Bittersweet Budget for Struggling Contractors
Contractors praying for a delay to IR35 changes in the private sector will be disappointed by the Chancellor’s budget statement yesterday, but there were several positives that we can take away as well.
Rishi Sunak, a young Chancellor who, up until last summer occupied a very junior government position, delivered his first budget statement this week, with a raft of important announcements for contractors and businesses.
Understandably given the circumstances, many of the announcements were made in response to the economic threat posed by the COVID 19 outbreak.
Along with other more typical elements of the budget, these reactionary policies will also affect contractors.
A package of support for small businesses will benefit contractors at a time of economic uncertainty. While the full economic impact of COVID 19 is difficult to predict, it is likely that it will affect some contractors’ ability to earn.
One key announcement means that some self-employed contractors will be able to access financial support if they become ill or have to self-isolate. This is important because, unlike employees, many contractors don’t have access to sick pay.
The Minimum Income Floor for Universal Credit has also been dropped for the immediate future. This means that contractors who are forced out of work by the coronavirus should find it easier to access this benefit.
The Chancellor also announced a new Business Interruption Loan Scheme that would give contractors access to money if they were having short-term cash flow issues.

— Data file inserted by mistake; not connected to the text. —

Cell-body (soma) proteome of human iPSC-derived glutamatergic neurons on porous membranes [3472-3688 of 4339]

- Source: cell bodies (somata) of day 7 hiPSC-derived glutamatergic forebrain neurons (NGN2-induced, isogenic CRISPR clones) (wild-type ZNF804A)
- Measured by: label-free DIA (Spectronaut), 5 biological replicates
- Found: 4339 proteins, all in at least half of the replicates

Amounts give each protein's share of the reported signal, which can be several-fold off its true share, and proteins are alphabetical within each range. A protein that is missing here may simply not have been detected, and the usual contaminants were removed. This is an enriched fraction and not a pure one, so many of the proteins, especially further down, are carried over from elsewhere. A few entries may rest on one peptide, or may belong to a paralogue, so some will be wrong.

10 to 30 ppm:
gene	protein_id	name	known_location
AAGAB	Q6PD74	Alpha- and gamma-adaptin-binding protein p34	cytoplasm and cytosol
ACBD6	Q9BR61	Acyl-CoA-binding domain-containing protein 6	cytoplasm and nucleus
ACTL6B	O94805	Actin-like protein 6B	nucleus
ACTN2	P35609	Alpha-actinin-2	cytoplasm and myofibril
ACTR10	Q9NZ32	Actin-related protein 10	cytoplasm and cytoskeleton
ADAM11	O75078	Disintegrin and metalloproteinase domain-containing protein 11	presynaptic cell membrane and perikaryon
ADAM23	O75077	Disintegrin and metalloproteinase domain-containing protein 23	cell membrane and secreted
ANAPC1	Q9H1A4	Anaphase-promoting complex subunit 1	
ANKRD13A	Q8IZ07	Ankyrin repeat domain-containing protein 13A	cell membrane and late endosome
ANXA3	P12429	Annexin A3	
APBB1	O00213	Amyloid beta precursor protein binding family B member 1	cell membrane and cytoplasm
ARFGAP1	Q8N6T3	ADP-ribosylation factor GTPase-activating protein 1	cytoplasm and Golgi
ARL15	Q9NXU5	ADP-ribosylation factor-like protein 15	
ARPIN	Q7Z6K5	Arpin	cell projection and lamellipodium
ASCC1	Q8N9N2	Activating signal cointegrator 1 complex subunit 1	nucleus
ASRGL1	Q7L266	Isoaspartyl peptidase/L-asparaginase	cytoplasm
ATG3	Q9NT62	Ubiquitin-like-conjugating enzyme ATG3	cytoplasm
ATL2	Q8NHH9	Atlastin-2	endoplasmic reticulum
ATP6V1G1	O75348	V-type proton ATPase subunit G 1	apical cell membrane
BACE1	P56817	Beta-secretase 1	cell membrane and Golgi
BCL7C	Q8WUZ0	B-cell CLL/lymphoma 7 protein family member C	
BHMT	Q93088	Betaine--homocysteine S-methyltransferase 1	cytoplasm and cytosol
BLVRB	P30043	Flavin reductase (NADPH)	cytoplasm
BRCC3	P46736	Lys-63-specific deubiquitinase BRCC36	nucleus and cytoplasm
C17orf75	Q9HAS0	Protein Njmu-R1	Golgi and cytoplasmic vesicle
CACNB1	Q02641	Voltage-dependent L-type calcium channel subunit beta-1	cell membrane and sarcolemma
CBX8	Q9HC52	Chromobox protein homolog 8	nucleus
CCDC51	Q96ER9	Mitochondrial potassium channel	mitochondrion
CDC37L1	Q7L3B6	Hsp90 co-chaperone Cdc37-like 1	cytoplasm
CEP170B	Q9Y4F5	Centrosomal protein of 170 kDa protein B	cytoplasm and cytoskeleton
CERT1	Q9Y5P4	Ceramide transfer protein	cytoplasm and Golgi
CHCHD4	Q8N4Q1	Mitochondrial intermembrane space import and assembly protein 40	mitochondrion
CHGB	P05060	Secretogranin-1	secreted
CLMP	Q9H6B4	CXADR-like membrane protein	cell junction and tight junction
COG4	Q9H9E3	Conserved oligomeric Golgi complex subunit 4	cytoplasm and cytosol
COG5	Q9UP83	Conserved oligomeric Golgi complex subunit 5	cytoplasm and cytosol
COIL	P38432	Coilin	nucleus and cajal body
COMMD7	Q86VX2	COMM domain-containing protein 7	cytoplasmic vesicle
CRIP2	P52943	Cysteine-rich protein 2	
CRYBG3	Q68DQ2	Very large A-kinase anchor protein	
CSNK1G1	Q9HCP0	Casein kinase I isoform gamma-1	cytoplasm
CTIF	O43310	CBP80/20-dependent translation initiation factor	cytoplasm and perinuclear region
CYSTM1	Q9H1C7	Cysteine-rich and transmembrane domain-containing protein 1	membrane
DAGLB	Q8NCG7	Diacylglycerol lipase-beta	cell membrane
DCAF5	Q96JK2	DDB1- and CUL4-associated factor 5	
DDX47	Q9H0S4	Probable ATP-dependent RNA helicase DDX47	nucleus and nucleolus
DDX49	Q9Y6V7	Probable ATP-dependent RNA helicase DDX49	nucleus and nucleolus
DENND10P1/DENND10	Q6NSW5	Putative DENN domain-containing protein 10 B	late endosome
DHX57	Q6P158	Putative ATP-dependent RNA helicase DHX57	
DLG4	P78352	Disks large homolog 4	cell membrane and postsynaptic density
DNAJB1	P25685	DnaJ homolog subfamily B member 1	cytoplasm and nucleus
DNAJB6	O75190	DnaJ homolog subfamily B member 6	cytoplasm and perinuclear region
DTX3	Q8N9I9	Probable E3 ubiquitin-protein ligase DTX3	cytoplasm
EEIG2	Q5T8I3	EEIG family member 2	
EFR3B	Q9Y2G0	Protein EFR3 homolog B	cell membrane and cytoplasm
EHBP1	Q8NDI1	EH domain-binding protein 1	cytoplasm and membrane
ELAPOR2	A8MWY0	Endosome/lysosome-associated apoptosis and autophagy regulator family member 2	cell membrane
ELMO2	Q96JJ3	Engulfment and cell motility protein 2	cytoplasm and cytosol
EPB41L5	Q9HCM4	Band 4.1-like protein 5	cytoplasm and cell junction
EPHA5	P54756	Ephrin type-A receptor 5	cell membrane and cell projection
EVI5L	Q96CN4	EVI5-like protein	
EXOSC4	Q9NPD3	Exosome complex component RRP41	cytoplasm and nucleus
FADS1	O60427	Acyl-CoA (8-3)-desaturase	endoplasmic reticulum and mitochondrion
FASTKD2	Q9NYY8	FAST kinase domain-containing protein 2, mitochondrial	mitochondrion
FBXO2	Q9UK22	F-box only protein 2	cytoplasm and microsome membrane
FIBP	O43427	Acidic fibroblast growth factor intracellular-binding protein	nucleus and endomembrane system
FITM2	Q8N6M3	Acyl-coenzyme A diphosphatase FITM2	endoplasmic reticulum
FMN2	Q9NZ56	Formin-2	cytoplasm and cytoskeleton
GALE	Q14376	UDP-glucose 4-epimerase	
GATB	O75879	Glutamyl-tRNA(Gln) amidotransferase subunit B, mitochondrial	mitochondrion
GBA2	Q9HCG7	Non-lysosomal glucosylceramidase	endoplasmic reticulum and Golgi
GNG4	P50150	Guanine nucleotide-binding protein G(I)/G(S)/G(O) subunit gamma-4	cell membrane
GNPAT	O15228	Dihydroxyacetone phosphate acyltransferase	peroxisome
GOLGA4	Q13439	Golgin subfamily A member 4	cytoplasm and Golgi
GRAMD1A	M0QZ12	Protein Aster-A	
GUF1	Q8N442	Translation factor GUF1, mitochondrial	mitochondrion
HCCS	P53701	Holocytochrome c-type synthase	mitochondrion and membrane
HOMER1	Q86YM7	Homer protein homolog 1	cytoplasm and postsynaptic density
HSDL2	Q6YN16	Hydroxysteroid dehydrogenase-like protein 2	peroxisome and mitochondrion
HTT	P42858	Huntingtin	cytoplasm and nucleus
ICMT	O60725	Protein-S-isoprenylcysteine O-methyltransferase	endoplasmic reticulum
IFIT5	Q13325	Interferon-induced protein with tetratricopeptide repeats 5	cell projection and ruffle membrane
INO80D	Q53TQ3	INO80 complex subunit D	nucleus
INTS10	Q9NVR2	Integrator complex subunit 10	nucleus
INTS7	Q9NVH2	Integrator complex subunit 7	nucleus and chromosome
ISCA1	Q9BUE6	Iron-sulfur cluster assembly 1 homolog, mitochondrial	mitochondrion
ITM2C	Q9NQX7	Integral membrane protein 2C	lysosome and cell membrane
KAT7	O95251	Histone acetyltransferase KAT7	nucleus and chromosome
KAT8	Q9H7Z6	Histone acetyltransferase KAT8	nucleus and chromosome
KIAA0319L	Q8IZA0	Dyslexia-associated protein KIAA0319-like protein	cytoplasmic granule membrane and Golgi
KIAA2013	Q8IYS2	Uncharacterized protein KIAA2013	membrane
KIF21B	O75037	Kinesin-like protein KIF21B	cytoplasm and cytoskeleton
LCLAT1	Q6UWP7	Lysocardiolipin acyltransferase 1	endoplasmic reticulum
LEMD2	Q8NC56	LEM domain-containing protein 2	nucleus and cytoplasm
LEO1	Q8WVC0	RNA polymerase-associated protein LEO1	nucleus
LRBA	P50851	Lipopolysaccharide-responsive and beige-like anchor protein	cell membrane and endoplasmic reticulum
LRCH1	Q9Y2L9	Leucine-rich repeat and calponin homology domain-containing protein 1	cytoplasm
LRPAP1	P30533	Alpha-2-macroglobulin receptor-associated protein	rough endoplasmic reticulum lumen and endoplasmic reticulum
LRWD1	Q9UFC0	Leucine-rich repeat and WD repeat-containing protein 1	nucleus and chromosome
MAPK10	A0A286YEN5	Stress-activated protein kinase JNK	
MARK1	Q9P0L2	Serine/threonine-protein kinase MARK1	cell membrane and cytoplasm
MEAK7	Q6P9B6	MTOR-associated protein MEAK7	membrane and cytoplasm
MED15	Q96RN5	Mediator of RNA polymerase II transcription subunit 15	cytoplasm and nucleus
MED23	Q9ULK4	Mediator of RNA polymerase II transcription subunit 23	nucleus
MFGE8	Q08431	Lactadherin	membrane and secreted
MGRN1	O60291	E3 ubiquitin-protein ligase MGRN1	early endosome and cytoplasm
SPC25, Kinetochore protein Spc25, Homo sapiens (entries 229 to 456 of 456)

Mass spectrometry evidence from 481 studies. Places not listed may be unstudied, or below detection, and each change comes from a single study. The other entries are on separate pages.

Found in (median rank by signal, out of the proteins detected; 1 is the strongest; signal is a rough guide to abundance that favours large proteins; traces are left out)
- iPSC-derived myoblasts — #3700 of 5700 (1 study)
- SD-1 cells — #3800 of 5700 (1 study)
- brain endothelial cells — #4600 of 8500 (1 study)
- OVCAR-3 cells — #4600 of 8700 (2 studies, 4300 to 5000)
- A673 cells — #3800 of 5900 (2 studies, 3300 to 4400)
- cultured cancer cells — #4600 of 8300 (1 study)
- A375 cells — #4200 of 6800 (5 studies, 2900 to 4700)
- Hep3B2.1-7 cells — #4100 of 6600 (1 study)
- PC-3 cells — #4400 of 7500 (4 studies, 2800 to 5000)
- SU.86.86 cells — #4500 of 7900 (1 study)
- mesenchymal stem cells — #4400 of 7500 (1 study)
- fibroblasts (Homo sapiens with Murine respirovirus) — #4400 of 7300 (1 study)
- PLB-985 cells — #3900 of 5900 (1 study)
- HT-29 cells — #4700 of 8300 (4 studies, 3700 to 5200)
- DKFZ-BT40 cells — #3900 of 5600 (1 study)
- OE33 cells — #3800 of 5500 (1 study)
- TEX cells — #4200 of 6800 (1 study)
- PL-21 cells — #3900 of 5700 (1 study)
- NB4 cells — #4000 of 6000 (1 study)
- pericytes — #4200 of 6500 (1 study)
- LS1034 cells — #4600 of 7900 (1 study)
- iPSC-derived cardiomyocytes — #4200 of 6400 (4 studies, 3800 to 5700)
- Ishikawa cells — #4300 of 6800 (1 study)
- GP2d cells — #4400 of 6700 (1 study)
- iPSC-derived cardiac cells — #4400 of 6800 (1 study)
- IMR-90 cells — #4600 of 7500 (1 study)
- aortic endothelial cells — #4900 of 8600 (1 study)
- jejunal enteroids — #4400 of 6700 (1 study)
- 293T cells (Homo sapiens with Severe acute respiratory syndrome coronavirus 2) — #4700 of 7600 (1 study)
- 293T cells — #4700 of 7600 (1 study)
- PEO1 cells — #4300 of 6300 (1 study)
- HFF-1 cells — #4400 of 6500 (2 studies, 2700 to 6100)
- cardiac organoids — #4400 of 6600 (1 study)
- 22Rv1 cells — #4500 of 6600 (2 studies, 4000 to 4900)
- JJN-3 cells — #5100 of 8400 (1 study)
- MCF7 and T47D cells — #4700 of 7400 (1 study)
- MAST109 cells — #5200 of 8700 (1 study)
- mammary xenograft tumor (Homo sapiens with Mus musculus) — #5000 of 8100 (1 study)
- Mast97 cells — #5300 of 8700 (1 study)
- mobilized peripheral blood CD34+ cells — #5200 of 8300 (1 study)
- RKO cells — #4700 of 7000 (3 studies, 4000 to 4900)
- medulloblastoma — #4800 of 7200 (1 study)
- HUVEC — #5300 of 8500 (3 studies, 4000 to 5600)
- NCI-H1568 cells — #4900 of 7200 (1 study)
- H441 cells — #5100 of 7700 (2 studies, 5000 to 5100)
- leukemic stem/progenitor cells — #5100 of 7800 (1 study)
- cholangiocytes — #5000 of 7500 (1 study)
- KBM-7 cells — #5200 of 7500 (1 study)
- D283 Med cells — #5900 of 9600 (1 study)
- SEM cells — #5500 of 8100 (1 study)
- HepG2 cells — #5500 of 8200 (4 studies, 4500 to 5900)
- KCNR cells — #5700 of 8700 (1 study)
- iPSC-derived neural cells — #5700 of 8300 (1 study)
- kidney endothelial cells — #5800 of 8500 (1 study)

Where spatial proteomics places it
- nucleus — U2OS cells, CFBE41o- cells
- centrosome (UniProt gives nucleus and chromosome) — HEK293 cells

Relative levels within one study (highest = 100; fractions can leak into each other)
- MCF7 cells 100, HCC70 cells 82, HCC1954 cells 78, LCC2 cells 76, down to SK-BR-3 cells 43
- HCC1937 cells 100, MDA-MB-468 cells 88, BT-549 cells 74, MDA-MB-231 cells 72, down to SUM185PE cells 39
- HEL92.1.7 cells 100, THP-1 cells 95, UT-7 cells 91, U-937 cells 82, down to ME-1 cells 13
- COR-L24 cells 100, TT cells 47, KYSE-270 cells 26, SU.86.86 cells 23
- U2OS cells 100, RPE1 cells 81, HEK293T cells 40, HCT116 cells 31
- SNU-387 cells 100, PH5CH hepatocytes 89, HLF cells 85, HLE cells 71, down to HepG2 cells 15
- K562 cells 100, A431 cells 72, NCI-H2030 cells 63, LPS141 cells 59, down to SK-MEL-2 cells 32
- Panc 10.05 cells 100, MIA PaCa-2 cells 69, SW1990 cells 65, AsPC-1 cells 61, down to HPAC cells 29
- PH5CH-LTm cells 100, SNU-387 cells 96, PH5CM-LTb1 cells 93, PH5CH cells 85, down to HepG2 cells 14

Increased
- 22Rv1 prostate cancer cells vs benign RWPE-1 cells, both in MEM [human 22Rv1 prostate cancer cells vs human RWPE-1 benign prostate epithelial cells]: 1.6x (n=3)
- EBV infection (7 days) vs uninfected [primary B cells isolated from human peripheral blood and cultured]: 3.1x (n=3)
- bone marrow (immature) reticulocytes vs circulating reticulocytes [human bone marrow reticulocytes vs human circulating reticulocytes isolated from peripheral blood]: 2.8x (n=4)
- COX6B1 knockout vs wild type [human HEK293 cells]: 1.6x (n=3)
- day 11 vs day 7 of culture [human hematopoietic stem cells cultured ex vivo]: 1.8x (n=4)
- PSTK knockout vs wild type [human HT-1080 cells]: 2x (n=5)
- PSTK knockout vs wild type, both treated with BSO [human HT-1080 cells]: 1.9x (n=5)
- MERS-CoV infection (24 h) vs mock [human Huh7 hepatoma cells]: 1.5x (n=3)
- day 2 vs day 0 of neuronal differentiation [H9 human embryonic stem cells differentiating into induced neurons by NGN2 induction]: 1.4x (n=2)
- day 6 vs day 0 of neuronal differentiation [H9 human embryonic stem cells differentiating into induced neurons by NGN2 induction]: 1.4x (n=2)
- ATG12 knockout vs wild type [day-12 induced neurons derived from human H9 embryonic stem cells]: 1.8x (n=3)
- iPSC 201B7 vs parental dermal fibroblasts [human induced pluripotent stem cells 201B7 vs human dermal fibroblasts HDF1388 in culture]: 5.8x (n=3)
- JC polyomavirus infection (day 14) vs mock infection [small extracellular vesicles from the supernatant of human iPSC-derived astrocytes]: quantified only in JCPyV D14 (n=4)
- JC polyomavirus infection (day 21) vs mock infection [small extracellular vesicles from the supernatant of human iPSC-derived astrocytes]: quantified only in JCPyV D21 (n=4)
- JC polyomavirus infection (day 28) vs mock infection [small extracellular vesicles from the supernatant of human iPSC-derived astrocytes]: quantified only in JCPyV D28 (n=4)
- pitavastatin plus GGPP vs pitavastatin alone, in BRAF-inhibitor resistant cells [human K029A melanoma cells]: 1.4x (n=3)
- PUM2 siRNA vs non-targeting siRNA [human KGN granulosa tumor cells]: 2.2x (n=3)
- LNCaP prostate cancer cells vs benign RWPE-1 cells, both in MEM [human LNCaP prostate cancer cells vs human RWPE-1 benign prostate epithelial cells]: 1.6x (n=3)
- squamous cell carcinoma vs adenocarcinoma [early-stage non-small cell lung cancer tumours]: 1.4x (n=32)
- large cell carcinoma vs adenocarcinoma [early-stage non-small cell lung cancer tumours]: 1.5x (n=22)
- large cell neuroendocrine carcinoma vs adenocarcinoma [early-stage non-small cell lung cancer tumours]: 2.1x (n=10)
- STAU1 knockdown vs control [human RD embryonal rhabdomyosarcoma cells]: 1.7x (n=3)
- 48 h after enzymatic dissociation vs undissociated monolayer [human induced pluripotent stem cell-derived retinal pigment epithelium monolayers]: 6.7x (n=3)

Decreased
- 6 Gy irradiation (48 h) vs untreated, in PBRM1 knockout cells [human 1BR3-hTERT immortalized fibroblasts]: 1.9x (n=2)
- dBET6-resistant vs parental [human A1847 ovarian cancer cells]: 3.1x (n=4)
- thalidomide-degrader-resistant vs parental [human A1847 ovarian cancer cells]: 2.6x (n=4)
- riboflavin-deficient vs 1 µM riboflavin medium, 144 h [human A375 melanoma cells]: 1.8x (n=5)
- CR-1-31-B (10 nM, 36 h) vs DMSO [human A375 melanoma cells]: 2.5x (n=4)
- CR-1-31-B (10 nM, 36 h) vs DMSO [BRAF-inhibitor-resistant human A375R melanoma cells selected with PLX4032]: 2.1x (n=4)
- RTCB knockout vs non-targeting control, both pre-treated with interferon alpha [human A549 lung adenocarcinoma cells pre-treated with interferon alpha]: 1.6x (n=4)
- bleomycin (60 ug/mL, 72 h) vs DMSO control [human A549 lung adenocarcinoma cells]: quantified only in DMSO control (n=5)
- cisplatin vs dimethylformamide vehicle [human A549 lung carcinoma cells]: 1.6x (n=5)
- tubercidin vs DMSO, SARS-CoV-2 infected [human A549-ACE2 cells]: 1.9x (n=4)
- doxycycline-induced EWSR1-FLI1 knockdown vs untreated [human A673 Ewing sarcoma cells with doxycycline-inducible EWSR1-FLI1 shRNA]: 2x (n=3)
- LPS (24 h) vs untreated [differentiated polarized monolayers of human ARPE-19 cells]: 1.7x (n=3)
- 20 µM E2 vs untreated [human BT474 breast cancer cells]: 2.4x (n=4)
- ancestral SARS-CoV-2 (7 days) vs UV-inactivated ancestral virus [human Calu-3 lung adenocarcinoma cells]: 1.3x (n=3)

This budget statement was the last big chance the government had to delay or cancel private sector IR35 reforms, due to take effect from April. As expected, and despite dire warnings from key stakeholders, the Chancellor chose not to act on this opportunity.
Entrepreneurs’ Relief (ER) is particularly important for some contractors. If they want to close down their limited companies because of the impact of IR35, ER helps them withdraw money in the most tax efficient way.
It was widely rumoured that the Chancellor was going to abolish this benefit, but instead he reduced the lifetime limit on eligible gains from £10m to £1m. It is estimated that this change will not affect 80% of those that access the relief.
National Insurance Contributions
The Chancellor confirmed that the threshold on employee National Insurance Contributions would increase to £9,500 per year. This should benefit limited company and umbrella contractors.
Initial speculation that Fuel Duty, which disproportionately impacts on contractors who travel widely, would rise was proved wrong as the Chancellor confirmed that it would remain frozen.
Contractors in construction and IT look set to benefit most from more than £600 billion of investment in large infrastructure projects. Large projects include new roads, tunnels and broadband infrastructure in rural areas.
For more information speak to a member of the Umbrella.co.uk team today. Call: 0800 121 6513.